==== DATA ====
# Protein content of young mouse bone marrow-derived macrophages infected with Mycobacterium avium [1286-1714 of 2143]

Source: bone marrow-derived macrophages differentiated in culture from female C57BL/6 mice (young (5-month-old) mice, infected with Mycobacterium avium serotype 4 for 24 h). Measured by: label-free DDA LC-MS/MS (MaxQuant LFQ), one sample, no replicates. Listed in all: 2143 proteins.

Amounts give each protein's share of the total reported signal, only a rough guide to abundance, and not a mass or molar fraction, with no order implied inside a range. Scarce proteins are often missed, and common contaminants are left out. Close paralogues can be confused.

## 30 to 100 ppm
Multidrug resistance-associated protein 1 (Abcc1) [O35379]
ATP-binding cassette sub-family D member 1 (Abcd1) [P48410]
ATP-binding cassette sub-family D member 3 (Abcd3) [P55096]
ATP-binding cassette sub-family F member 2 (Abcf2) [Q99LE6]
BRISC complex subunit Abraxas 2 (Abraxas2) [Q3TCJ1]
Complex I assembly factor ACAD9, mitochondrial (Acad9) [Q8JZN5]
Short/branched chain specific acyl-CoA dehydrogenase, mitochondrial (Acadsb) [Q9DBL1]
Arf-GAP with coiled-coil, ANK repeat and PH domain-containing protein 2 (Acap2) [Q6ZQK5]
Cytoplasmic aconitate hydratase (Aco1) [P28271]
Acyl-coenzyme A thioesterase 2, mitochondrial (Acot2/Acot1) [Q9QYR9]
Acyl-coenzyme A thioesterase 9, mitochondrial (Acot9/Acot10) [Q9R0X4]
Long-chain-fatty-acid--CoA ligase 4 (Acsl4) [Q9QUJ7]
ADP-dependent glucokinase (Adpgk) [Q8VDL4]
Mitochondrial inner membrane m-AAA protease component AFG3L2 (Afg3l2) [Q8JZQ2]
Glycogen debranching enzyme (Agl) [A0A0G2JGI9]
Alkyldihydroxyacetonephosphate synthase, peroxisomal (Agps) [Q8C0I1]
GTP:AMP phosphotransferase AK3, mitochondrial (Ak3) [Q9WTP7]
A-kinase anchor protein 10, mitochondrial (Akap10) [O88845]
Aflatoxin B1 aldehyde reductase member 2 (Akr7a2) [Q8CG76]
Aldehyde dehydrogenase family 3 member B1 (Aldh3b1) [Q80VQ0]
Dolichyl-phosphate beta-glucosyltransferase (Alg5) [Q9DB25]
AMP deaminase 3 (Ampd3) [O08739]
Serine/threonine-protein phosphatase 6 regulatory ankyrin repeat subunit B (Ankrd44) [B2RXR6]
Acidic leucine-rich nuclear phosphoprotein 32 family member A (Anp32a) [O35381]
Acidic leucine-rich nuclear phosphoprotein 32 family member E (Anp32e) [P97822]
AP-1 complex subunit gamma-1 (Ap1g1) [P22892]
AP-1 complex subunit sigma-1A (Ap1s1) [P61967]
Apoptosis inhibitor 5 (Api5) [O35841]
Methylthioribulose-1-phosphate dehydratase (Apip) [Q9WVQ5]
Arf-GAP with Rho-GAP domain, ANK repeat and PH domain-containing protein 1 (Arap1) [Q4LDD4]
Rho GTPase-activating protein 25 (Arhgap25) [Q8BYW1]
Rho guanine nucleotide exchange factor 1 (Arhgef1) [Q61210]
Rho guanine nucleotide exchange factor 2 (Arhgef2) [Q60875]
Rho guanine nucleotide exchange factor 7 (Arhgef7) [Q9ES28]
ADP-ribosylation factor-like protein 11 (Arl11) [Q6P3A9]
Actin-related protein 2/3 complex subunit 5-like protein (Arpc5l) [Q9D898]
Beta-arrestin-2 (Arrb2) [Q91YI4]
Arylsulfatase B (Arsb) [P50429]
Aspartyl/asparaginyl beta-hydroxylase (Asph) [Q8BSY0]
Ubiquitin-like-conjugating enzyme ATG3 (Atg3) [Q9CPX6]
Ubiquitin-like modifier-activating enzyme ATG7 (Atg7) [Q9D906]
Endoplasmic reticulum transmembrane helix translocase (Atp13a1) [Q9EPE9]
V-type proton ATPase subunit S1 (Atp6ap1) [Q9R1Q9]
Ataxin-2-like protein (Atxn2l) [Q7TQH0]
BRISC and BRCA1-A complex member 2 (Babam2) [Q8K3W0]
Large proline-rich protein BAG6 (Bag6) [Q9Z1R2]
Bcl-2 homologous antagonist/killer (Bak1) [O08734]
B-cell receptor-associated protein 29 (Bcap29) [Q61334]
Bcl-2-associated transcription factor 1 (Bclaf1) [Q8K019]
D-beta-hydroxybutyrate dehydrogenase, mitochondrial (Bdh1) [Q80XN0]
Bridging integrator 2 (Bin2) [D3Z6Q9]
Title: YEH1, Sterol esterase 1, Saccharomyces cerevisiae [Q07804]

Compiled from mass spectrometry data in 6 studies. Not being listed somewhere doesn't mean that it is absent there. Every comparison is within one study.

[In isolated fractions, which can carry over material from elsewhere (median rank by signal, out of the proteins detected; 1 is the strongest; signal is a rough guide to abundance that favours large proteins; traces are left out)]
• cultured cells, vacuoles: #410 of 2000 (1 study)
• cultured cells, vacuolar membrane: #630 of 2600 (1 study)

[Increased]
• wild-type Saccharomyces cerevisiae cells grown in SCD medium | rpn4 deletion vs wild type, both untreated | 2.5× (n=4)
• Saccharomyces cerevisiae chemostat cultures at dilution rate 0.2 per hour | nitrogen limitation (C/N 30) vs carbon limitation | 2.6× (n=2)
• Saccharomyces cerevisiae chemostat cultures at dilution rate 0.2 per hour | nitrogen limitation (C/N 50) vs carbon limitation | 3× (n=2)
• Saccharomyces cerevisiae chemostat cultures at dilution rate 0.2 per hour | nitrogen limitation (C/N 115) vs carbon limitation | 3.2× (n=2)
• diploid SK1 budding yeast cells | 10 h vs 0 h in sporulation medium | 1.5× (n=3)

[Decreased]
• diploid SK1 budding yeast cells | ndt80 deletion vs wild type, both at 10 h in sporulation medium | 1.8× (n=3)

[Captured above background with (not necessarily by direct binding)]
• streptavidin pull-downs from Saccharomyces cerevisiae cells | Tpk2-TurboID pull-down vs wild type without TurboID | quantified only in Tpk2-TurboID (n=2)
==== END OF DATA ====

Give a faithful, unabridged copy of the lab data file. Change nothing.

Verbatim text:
# Protein content of young mouse bone marrow-derived macrophages infected with Mycobacterium avium [1286-1714 of 2143]

Source: bone marrow-derived macrophages differentiated in culture from female C57BL/6 mice (young (5-month-old) mice, infected with Mycobacterium avium serotype 4 for 24 h). Measured by: label-free DDA LC-MS/MS (MaxQuant LFQ), one sample, no replicates. Listed in all: 2143 proteins.

Amounts give each protein's share of the total reported signal, only a rough guide to abundance, and not a mass or molar fraction, with no order implied inside a range. Scarce proteins are often missed, and common contaminants are left out. Close paralogues can be confused.

## 30 to 100 ppm
Multidrug resistance-associated protein 1 (Abcc1) [O35379]
ATP-binding cassette sub-family D member 1 (Abcd1) [P48410]
ATP-binding cassette sub-family D member 3 (Abcd3) [P55096]
ATP-binding cassette sub-family F member 2 (Abcf2) [Q99LE6]
BRISC complex subunit Abraxas 2 (Abraxas2) [Q3TCJ1]
Complex I assembly factor ACAD9, mitochondrial (Acad9) [Q8JZN5]
Short/branched chain specific acyl-CoA dehydrogenase, mitochondrial (Acadsb) [Q9DBL1]
Arf-GAP with coiled-coil, ANK repeat and PH domain-containing protein 2 (Acap2) [Q6ZQK5]
Cytoplasmic aconitate hydratase (Aco1) [P28271]
Acyl-coenzyme A thioesterase 2, mitochondrial (Acot2/Acot1) [Q9QYR9]
Acyl-coenzyme A thioesterase 9, mitochondrial (Acot9/Acot10) [Q9R0X4]
Long-chain-fatty-acid--CoA ligase 4 (Acsl4) [Q9QUJ7]
ADP-dependent glucokinase (Adpgk) [Q8VDL4]
Mitochondrial inner membrane m-AAA protease component AFG3L2 (Afg3l2) [Q8JZQ2]
Glycogen debranching enzyme (Agl) [A0A0G2JGI9]
Alkyldihydroxyacetonephosphate synthase, peroxisomal (Agps) [Q8C0I1]
GTP:AMP phosphotransferase AK3, mitochondrial (Ak3) [Q9WTP7]
A-kinase anchor protein 10, mitochondrial (Akap10) [O88845]
Aflatoxin B1 aldehyde reductase member 2 (Akr7a2) [Q8CG76]
Aldehyde dehydrogenase family 3 member B1 (Aldh3b1) [Q80VQ0]
Dolichyl-phosphate beta-glucosyltransferase (Alg5) [Q9DB25]
AMP deaminase 3 (Ampd3) [O08739]
Serine/threonine-protein phosphatase 6 regulatory ankyrin repeat subunit B (Ankrd44) [B2RXR6]
Acidic leucine-rich nuclear phosphoprotein 32 family member A (Anp32a) [O35381]
Acidic leucine-rich nuclear phosphoprotein 32 family member E (Anp32e) [P97822]
AP-1 complex subunit gamma-1 (Ap1g1) [P22892]
AP-1 complex subunit sigma-1A (Ap1s1) [P61967]
Apoptosis inhibitor 5 (Api5) [O35841]
Methylthioribulose-1-phosphate dehydratase (Apip) [Q9WVQ5]
Arf-GAP with Rho-GAP domain, ANK repeat and PH domain-containing protein 1 (Arap1) [Q4LDD4]
Rho GTPase-activating protein 25 (Arhgap25) [Q8BYW1]
Rho guanine nucleotide exchange factor 1 (Arhgef1) [Q61210]
Rho guanine nucleotide exchange factor 2 (Arhgef2) [Q60875]
Rho guanine nucleotide exchange factor 7 (Arhgef7) [Q9ES28]
ADP-ribosylation factor-like protein 11 (Arl11) [Q6P3A9]
Actin-related protein 2/3 complex subunit 5-like protein (Arpc5l) [Q9D898]
Beta-arrestin-2 (Arrb2) [Q91YI4]
Arylsulfatase B (Arsb) [P50429]
Aspartyl/asparaginyl beta-hydroxylase (Asph) [Q8BSY0]
Ubiquitin-like-conjugating enzyme ATG3 (Atg3) [Q9CPX6]
Ubiquitin-like modifier-activating enzyme ATG7 (Atg7) [Q9D906]
Endoplasmic reticulum transmembrane helix translocase (Atp13a1) [Q9EPE9]
V-type proton ATPase subunit S1 (Atp6ap1) [Q9R1Q9]
Ataxin-2-like protein (Atxn2l) [Q7TQH0]
BRISC and BRCA1-A complex member 2 (Babam2) [Q8K3W0]
Large proline-rich protein BAG6 (Bag6) [Q9Z1R2]
Bcl-2 homologous antagonist/killer (Bak1) [O08734]
B-cell receptor-associated protein 29 (Bcap29) [Q61334]
Bcl-2-associated transcription factor 1 (Bclaf1) [Q8K019]
D-beta-hydroxybutyrate dehydrogenase, mitochondrial (Bdh1) [Q80XN0]
Bridging integrator 2 (Bin2) [D3Z6Q9]
Title: YEH1, Sterol esterase 1, Saccharomyces cerevisiae [Q07804]

Compiled from mass spectrometry data in 6 studies. Not being listed somewhere doesn't mean that it is absent there. Every comparison is within one study.

[In isolated fractions, which can carry over material from elsewhere (median rank by signal, out of the proteins detected; 1 is the strongest; signal is a rough guide to abundance that favours large proteins; traces are left out)]
• cultured cells, vacuoles: #410 of 2000 (1 study)
• cultured cells, vacuolar membrane: #630 of 2600 (1 study)

[Increased]
• wild-type Saccharomyces cerevisiae cells grown in SCD medium | rpn4 deletion vs wild type, both untreated | 2.5× (n=4)
• Saccharomyces cerevisiae chemostat cultures at dilution rate 0.2 per hour | nitrogen limitation (C/N 30) vs carbon limitation | 2.6× (n=2)
• Saccharomyces cerevisiae chemostat cultures at dilution rate 0.2 per hour | nitrogen limitation (C/N 50) vs carbon limitation | 3× (n=2)
• Saccharomyces cerevisiae chemostat cultures at dilution rate 0.2 per hour | nitrogen limitation (C/N 115) vs carbon limitation | 3.2× (n=2)
• diploid SK1 budding yeast cells | 10 h vs 0 h in sporulation medium | 1.5× (n=3)

[Decreased]
• diploid SK1 budding yeast cells | ndt80 deletion vs wild type, both at 10 h in sporulation medium | 1.8× (n=3)

[Captured above background with (not necessarily by direct binding)]
• streptavidin pull-downs from Saccharomyces cerevisiae cells | Tpk2-TurboID pull-down vs wild type without TurboID | quantified only in Tpk2-TurboID (n=2)